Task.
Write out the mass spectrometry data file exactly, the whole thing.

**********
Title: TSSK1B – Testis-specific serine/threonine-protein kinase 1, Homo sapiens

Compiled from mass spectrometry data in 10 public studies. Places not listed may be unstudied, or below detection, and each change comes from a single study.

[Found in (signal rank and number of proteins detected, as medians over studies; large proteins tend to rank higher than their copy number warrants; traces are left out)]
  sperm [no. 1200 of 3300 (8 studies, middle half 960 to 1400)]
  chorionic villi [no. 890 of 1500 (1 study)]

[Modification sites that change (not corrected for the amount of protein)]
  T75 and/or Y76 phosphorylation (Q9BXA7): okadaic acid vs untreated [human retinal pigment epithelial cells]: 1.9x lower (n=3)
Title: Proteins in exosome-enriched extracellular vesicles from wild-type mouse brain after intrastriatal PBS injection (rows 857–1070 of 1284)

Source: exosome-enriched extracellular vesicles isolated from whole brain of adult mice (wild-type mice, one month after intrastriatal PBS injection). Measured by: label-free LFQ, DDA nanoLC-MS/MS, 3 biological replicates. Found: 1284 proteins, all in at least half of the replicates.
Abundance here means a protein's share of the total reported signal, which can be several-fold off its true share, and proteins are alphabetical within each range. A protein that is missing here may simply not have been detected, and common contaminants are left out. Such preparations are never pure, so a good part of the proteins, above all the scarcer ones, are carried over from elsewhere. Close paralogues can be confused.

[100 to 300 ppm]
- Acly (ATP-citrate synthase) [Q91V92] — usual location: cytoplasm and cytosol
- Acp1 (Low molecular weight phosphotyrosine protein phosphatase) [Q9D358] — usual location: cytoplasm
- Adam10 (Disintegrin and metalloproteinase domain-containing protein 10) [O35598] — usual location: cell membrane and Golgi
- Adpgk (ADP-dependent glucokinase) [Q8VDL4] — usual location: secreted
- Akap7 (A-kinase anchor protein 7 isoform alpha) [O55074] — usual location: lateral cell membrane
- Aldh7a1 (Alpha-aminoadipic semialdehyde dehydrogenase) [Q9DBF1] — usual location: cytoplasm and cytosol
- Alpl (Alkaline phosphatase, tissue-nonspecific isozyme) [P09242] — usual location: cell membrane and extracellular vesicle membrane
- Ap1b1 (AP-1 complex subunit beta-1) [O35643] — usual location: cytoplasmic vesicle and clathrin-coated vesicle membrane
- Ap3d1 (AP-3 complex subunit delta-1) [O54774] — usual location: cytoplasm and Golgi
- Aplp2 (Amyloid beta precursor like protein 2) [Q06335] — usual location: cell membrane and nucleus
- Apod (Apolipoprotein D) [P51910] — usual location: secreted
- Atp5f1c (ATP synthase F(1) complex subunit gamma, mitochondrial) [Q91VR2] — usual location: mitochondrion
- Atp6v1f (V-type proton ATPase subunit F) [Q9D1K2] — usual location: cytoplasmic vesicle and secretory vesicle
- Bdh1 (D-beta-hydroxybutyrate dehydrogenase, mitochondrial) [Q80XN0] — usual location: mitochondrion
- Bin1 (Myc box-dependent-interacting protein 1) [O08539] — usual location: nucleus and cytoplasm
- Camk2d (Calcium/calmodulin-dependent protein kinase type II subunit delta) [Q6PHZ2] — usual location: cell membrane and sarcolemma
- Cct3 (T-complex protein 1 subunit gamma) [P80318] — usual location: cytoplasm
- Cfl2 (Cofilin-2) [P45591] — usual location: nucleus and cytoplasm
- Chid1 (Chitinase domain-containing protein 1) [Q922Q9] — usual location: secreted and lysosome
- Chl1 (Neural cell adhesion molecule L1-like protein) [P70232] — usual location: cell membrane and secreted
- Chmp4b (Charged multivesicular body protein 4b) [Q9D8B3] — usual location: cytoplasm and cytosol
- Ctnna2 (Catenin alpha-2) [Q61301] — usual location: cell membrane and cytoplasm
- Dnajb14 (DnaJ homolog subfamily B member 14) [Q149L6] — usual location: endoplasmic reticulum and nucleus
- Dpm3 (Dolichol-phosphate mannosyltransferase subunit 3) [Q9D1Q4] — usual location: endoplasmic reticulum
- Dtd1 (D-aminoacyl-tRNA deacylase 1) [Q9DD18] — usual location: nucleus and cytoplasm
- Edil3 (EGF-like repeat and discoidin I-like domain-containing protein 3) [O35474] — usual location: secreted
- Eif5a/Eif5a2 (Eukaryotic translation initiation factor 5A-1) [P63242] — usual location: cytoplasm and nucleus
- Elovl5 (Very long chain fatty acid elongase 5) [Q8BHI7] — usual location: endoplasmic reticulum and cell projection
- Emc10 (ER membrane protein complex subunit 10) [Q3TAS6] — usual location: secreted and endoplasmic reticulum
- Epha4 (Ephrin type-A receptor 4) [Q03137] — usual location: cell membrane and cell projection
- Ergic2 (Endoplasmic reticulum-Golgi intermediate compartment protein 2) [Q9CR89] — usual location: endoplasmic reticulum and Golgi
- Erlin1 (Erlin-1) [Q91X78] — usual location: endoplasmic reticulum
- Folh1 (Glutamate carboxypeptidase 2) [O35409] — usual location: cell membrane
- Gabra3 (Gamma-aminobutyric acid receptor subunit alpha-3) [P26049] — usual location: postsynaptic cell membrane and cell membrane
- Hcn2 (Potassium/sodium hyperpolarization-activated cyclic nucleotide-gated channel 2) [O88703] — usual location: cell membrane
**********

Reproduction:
Title: TSSK1B – Testis-specific serine/threonine-protein kinase 1, Homo sapiens

Compiled from mass spectrometry data in 10 public studies. Places not listed may be unstudied, or below detection, and each change comes from a single study.

[Found in (signal rank and number of proteins detected, as medians over studies; large proteins tend to rank higher than their copy number warrants; traces are left out)]
  sperm [no. 1200 of 3300 (8 studies, middle half 960 to 1400)]
  chorionic villi [no. 890 of 1500 (1 study)]

[Modification sites that change (not corrected for the amount of protein)]
  T75 and/or Y76 phosphorylation (Q9BXA7): okadaic acid vs untreated [human retinal pigment epithelial cells]: 1.9x lower (n=3)
Title: Proteins in exosome-enriched extracellular vesicles from wild-type mouse brain after intrastriatal PBS injection (rows 857–1070 of 1284)

Source: exosome-enriched extracellular vesicles isolated from whole brain of adult mice (wild-type mice, one month after intrastriatal PBS injection). Measured by: label-free LFQ, DDA nanoLC-MS/MS, 3 biological replicates. Found: 1284 proteins, all in at least half of the replicates.
Abundance here means a protein's share of the total reported signal, which can be several-fold off its true share, and proteins are alphabetical within each range. A protein that is missing here may simply not have been detected, and common contaminants are left out. Such preparations are never pure, so a good part of the proteins, above all the scarcer ones, are carried over from elsewhere. Close paralogues can be confused.

[100 to 300 ppm]
- Acly (ATP-citrate synthase) [Q91V92] — usual location: cytoplasm and cytosol
- Acp1 (Low molecular weight phosphotyrosine protein phosphatase) [Q9D358] — usual location: cytoplasm
- Adam10 (Disintegrin and metalloproteinase domain-containing protein 10) [O35598] — usual location: cell membrane and Golgi
- Adpgk (ADP-dependent glucokinase) [Q8VDL4] — usual location: secreted
- Akap7 (A-kinase anchor protein 7 isoform alpha) [O55074] — usual location: lateral cell membrane
- Aldh7a1 (Alpha-aminoadipic semialdehyde dehydrogenase) [Q9DBF1] — usual location: cytoplasm and cytosol
- Alpl (Alkaline phosphatase, tissue-nonspecific isozyme) [P09242] — usual location: cell membrane and extracellular vesicle membrane
- Ap1b1 (AP-1 complex subunit beta-1) [O35643] — usual location: cytoplasmic vesicle and clathrin-coated vesicle membrane
- Ap3d1 (AP-3 complex subunit delta-1) [O54774] — usual location: cytoplasm and Golgi
- Aplp2 (Amyloid beta precursor like protein 2) [Q06335] — usual location: cell membrane and nucleus
- Apod (Apolipoprotein D) [P51910] — usual location: secreted
- Atp5f1c (ATP synthase F(1) complex subunit gamma, mitochondrial) [Q91VR2] — usual location: mitochondrion
- Atp6v1f (V-type proton ATPase subunit F) [Q9D1K2] — usual location: cytoplasmic vesicle and secretory vesicle
- Bdh1 (D-beta-hydroxybutyrate dehydrogenase, mitochondrial) [Q80XN0] — usual location: mitochondrion
- Bin1 (Myc box-dependent-interacting protein 1) [O08539] — usual location: nucleus and cytoplasm
- Camk2d (Calcium/calmodulin-dependent protein kinase type II subunit delta) [Q6PHZ2] — usual location: cell membrane and sarcolemma
- Cct3 (T-complex protein 1 subunit gamma) [P80318] — usual location: cytoplasm
- Cfl2 (Cofilin-2) [P45591] — usual location: nucleus and cytoplasm
- Chid1 (Chitinase domain-containing protein 1) [Q922Q9] — usual location: secreted and lysosome
- Chl1 (Neural cell adhesion molecule L1-like protein) [P70232] — usual location: cell membrane and secreted
- Chmp4b (Charged multivesicular body protein 4b) [Q9D8B3] — usual location: cytoplasm and cytosol
- Ctnna2 (Catenin alpha-2) [Q61301] — usual location: cell membrane and cytoplasm
- Dnajb14 (DnaJ homolog subfamily B member 14) [Q149L6] — usual location: endoplasmic reticulum and nucleus
- Dpm3 (Dolichol-phosphate mannosyltransferase subunit 3) [Q9D1Q4] — usual location: endoplasmic reticulum
- Dtd1 (D-aminoacyl-tRNA deacylase 1) [Q9DD18] — usual location: nucleus and cytoplasm
- Edil3 (EGF-like repeat and discoidin I-like domain-containing protein 3) [O35474] — usual location: secreted
- Eif5a/Eif5a2 (Eukaryotic translation initiation factor 5A-1) [P63242] — usual location: cytoplasm and nucleus
- Elovl5 (Very long chain fatty acid elongase 5) [Q8BHI7] — usual location: endoplasmic reticulum and cell projection
- Emc10 (ER membrane protein complex subunit 10) [Q3TAS6] — usual location: secreted and endoplasmic reticulum
- Epha4 (Ephrin type-A receptor 4) [Q03137] — usual location: cell membrane and cell projection
- Ergic2 (Endoplasmic reticulum-Golgi intermediate compartment protein 2) [Q9CR89] — usual location: endoplasmic reticulum and Golgi
- Erlin1 (Erlin-1) [Q91X78] — usual location: endoplasmic reticulum
- Folh1 (Glutamate carboxypeptidase 2) [O35409] — usual location: cell membrane
- Gabra3 (Gamma-aminobutyric acid receptor subunit alpha-3) [P26049] — usual location: postsynaptic cell membrane and cell membrane
- Hcn2 (Potassium/sodium hyperpolarization-activated cyclic nucleotide-gated channel 2) [O88703] — usual location: cell membrane